At the bottom of tank 25 is circular valve 27. Circular valve 27 makes a seal with circular ridge 25b when actuator button 10 is depressed, as can be seen in FIG. 2. Circular valve 27 is held between tank 25, and post 25c and ridge 25b. Post 29c has channels 25d therein through which liquids may flow as indicated by the arrows in FIG. 3. If desired, circular valve 27 can be replaced with a conventional ball check valve.
At the lower end of tank 25 is an inlet passageway 28 to which is attached suction tube 42. The suction tube 42 is arranged to extend substantially to the bottom of container 23 to which the pump assembly may be connected.
Primary piston 15 is slidably contained within tank 25 by means of closure 22 which can be seen in the drawings to be a threaded cap screwed onto the threaded top of container 23. Closure 22 could also be attached to a suitable container by crimping, or the like. Closure 22 limits the upward movement of primary piston 15 when shoulders 15b of primary piston 15 strike shoulder 22a of closure 22. Closure 22 bears against flange 25a which is formed integrally with tank 25. The edge of the tank flange 25a may be snapped into the closure to prevent disassembly prior to placement on the container. Preferably a gasket 20 is placed between the flange 25a and the top of container 23 to prevent leakage around the spray pump assembly.
A circular cup 22c, having a slot 22d for receipt of tab 10a on button 10 is preferably integrally molded with closure 22. Button 10 can be depressed only when tab 10a is aligned to be received in slot 22d. To prevent actuation during shipment, tab 10a is turned from alignment with slot 22d. A flat portion or key 15e may be provided on primary piston 15 to assure alignment between outlet 12 and chamber 11c.
Primary piston 15 is generally hollow inside and has a hollow stem 15a which projects upwardly therefrom and which contains a liquid outlet passageway 16. As can best be seen in FIG. 4, passageway 16 permits liquid to flow into a mechanical break up swirl chamber generally indicated by the numeral 11 which is integrally molded on primary piston 15. The swirl chamber 11 includes a circular channel 11a which is connected to round chamber 11c by radial channels 11b.
Stem 15a is slidably received in circular opening 22b in closure 22. Vent 25e is located in tank 25 to permit air to flow into container 23. A cylindrical guide 15d extends downwardly from the inside of piston 15 into spring 40. At the lower end of primary piston 15 is scaling collar 18 which forms a seal with the inner wall of tank 25.
Attached at the top of stem 15a is actuator button 10. Outlet 12 in actuator button 10 forms an exit for liquids passing outwardly through passageway 16 and channel 11.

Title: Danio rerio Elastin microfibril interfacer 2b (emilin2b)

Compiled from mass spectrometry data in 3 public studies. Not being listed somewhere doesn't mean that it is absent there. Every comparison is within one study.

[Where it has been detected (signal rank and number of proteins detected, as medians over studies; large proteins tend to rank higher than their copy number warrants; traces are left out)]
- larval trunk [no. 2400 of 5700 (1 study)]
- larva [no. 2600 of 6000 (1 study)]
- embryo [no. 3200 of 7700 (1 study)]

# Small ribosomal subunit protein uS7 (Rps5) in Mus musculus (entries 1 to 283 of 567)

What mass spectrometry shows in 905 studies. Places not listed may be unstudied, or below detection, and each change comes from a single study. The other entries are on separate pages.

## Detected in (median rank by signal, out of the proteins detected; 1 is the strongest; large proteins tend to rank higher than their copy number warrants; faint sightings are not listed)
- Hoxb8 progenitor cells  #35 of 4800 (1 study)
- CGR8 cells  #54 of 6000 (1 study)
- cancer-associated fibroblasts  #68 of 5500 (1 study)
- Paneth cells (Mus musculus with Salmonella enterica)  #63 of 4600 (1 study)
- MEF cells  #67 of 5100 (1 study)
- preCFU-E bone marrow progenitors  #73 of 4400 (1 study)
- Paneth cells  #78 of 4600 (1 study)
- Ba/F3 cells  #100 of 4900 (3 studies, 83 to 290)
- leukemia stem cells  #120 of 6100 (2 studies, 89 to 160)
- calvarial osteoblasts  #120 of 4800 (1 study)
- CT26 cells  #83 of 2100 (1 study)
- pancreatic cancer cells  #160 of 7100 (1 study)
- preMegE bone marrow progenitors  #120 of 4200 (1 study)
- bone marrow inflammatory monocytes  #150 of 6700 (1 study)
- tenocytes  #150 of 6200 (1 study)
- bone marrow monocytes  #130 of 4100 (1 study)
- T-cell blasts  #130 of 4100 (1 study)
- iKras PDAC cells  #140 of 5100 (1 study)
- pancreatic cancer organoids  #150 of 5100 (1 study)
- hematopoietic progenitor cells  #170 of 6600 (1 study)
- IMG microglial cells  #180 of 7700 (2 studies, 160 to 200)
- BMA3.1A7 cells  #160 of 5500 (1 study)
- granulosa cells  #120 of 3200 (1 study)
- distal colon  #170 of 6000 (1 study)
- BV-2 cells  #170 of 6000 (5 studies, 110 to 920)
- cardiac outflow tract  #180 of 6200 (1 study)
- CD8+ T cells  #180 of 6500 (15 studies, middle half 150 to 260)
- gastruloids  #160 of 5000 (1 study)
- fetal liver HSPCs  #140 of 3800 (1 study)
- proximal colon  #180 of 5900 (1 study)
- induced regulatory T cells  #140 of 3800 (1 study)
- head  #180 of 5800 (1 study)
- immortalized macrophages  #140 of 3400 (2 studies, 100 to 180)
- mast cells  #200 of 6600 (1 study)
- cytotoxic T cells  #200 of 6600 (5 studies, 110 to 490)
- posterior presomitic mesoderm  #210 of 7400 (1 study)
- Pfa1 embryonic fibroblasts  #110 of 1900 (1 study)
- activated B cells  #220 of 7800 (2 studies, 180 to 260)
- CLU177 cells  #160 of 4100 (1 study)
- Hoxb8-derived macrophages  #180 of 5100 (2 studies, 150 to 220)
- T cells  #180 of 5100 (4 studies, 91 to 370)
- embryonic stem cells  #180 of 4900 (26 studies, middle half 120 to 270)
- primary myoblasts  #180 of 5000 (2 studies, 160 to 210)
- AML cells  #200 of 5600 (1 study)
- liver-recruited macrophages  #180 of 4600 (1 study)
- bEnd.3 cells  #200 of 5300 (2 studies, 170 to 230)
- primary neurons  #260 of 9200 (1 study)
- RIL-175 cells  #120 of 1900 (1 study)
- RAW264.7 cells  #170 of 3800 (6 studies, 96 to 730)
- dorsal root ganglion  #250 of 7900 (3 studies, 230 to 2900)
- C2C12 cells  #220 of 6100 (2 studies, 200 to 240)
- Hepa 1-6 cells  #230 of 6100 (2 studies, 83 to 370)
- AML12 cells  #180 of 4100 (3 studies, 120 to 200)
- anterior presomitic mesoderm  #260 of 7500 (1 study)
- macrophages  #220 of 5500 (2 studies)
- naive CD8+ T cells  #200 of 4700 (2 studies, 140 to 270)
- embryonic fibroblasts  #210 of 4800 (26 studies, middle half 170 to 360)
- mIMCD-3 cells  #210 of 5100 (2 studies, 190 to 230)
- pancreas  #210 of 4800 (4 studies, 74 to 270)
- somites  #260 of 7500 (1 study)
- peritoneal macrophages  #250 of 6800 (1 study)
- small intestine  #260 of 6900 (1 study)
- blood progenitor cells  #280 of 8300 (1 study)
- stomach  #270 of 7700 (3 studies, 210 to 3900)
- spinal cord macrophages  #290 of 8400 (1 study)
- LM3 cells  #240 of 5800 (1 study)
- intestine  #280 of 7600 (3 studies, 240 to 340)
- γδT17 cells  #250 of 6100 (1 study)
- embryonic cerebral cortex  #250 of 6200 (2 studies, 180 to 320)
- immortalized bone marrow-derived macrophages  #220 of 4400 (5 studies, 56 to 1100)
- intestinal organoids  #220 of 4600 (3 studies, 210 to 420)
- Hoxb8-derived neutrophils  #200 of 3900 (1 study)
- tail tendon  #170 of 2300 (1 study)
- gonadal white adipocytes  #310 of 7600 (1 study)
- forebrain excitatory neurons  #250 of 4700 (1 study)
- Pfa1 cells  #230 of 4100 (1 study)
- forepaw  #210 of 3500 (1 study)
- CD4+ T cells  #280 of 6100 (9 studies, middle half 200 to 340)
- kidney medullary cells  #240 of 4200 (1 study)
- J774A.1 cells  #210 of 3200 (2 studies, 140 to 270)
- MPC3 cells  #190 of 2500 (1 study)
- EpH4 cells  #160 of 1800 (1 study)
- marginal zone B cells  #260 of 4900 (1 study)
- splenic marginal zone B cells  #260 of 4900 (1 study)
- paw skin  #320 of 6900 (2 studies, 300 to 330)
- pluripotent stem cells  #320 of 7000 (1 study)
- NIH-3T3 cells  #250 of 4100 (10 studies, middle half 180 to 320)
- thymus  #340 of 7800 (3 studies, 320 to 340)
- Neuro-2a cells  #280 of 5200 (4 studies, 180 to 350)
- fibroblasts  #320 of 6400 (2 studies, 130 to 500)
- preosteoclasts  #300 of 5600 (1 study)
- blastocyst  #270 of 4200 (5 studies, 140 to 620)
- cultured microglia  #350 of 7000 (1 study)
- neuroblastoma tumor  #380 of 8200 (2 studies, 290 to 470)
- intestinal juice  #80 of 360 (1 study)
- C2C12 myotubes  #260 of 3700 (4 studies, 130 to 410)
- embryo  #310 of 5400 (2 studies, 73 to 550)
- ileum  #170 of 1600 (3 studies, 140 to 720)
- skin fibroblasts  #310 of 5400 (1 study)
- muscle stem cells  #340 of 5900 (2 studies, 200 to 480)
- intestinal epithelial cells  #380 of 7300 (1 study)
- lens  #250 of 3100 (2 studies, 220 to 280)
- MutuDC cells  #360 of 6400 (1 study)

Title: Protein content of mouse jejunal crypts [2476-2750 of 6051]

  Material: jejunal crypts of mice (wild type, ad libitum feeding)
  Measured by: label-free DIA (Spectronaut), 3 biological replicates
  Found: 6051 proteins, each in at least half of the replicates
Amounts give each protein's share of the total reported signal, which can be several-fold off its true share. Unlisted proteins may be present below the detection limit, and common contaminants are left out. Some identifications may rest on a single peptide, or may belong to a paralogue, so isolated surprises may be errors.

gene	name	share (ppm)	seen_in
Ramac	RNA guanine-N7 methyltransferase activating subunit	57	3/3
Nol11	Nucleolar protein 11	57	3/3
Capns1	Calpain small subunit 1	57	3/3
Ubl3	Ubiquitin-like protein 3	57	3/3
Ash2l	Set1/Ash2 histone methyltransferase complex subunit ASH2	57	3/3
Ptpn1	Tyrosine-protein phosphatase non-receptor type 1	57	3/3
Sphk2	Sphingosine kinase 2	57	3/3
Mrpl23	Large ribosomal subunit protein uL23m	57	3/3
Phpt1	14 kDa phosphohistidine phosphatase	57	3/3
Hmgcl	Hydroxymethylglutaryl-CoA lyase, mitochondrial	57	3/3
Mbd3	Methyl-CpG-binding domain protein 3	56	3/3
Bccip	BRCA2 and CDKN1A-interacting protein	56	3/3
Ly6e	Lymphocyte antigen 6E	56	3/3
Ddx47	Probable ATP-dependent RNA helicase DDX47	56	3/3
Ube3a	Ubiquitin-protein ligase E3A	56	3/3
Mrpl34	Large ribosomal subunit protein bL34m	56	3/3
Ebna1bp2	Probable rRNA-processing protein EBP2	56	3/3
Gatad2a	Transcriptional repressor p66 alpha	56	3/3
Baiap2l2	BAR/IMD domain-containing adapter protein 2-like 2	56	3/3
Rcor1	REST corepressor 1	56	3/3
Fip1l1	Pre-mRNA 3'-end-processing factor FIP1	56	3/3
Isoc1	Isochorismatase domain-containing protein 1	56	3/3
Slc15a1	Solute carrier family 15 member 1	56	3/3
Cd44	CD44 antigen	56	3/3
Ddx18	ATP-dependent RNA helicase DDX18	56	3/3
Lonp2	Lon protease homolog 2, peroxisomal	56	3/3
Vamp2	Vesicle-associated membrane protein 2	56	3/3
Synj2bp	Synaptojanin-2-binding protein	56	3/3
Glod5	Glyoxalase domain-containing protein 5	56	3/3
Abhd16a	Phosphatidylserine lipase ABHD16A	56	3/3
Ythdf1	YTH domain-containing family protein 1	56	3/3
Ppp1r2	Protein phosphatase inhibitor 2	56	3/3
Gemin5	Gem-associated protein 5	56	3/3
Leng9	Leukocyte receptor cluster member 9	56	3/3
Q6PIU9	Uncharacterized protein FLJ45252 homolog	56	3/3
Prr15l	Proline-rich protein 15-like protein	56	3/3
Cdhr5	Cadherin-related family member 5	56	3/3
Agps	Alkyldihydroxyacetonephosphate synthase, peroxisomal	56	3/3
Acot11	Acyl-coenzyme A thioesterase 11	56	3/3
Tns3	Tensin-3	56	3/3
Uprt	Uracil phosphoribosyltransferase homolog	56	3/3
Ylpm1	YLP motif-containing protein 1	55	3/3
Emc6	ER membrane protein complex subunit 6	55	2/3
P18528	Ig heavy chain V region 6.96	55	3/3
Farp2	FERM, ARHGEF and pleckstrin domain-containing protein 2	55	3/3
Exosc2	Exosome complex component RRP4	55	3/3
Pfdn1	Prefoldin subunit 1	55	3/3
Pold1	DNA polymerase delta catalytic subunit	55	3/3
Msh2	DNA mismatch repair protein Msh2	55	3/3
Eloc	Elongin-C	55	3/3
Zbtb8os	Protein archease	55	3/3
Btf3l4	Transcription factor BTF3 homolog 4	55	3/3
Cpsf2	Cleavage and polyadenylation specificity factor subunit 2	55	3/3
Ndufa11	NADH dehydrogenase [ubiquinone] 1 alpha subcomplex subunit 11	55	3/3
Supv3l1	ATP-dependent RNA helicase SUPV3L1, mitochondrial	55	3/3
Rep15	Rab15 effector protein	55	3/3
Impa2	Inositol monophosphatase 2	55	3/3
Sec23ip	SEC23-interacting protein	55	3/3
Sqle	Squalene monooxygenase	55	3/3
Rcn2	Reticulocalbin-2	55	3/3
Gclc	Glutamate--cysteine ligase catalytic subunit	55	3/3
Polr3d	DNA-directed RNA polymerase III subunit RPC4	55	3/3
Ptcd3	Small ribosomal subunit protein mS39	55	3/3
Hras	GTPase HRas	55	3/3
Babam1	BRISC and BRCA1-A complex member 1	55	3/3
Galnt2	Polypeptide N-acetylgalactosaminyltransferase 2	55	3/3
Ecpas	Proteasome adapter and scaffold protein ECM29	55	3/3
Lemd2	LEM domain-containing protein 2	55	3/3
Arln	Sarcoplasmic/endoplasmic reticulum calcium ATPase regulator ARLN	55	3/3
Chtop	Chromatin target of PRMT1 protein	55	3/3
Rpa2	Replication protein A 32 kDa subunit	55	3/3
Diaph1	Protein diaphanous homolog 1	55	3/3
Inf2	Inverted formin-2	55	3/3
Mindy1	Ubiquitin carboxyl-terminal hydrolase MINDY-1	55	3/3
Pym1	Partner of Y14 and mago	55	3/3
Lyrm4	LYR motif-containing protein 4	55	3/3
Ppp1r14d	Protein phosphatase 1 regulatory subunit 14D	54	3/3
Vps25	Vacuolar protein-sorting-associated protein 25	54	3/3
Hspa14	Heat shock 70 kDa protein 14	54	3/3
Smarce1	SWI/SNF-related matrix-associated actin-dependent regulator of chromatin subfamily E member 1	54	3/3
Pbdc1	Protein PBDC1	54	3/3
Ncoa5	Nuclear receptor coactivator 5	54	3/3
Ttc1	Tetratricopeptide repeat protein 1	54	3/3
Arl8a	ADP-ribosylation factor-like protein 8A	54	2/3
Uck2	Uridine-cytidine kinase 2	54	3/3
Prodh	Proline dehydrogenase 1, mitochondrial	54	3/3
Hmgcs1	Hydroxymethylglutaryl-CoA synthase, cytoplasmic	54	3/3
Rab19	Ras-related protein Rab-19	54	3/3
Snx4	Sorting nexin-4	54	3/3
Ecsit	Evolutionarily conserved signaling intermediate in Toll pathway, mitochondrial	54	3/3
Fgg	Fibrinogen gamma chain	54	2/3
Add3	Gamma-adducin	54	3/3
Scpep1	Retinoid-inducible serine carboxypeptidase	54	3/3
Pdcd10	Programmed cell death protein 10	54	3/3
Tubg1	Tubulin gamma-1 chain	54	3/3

Secondary piston 30 can be seen in the drawings to be hollow inside and to be slidingly received in primary piston 15. At the upper end of the secondary piston 30 is located an annular scaling collar 31 which forms a seal with the inner wall of stem 15a. Piston 30 has a series of ridges 30a inside, the ends of which serve as a lower seat for spring 40.
In the free-standing normal position shown in FIG. 1, the spring 40 forces secondary piston 30 against the bottom of tank 25 onto valve 27. In operation, the actuator button 10 is first depressed moving primary piston 15 downwardly, compressing spring 40. As piston 15 moves downwardly the fluid trapped in tank 25 transmits a pressure which keeps valve 27 closed as shown in FIG. 2. At a certain point during the downward travel of piston 15, the pressure within tank 25 reaches a point sufficient to overcome the spring pressure being exerted downwardly on secondary piston 30. At this point, secondary piston 30 begins to travel upward due to the upward force exerted against scaling collar 31 by the fluid in tank 25. Secondary piston 30 continues to move upward as the actuator button is depressed until the scaling collar 31 moves above liquid outlet passageway 16. At this point the fluid within tank 25 flows out of passageway 16 and channel 11 outwardly through exit 12 of actuator button 10. Then, once a sufficient pressure drop caused by escape of fluid is obtained, the spring returns so to its original rest position.
In FIG. 3, actuator button 10 is shown moving upwardly by spring pressure. The reduced pressure within compression chamber 26 caused by the upward movement of primary piston 15 draws liquid from container 23 through suction tube 42 and inlet 28 upward between valve 27 into tank 25, thus filling tank 25 with a new charge of liquid.
Having fully described the invention, it is desired that it be limited only within the spirit and scope of the attached claims.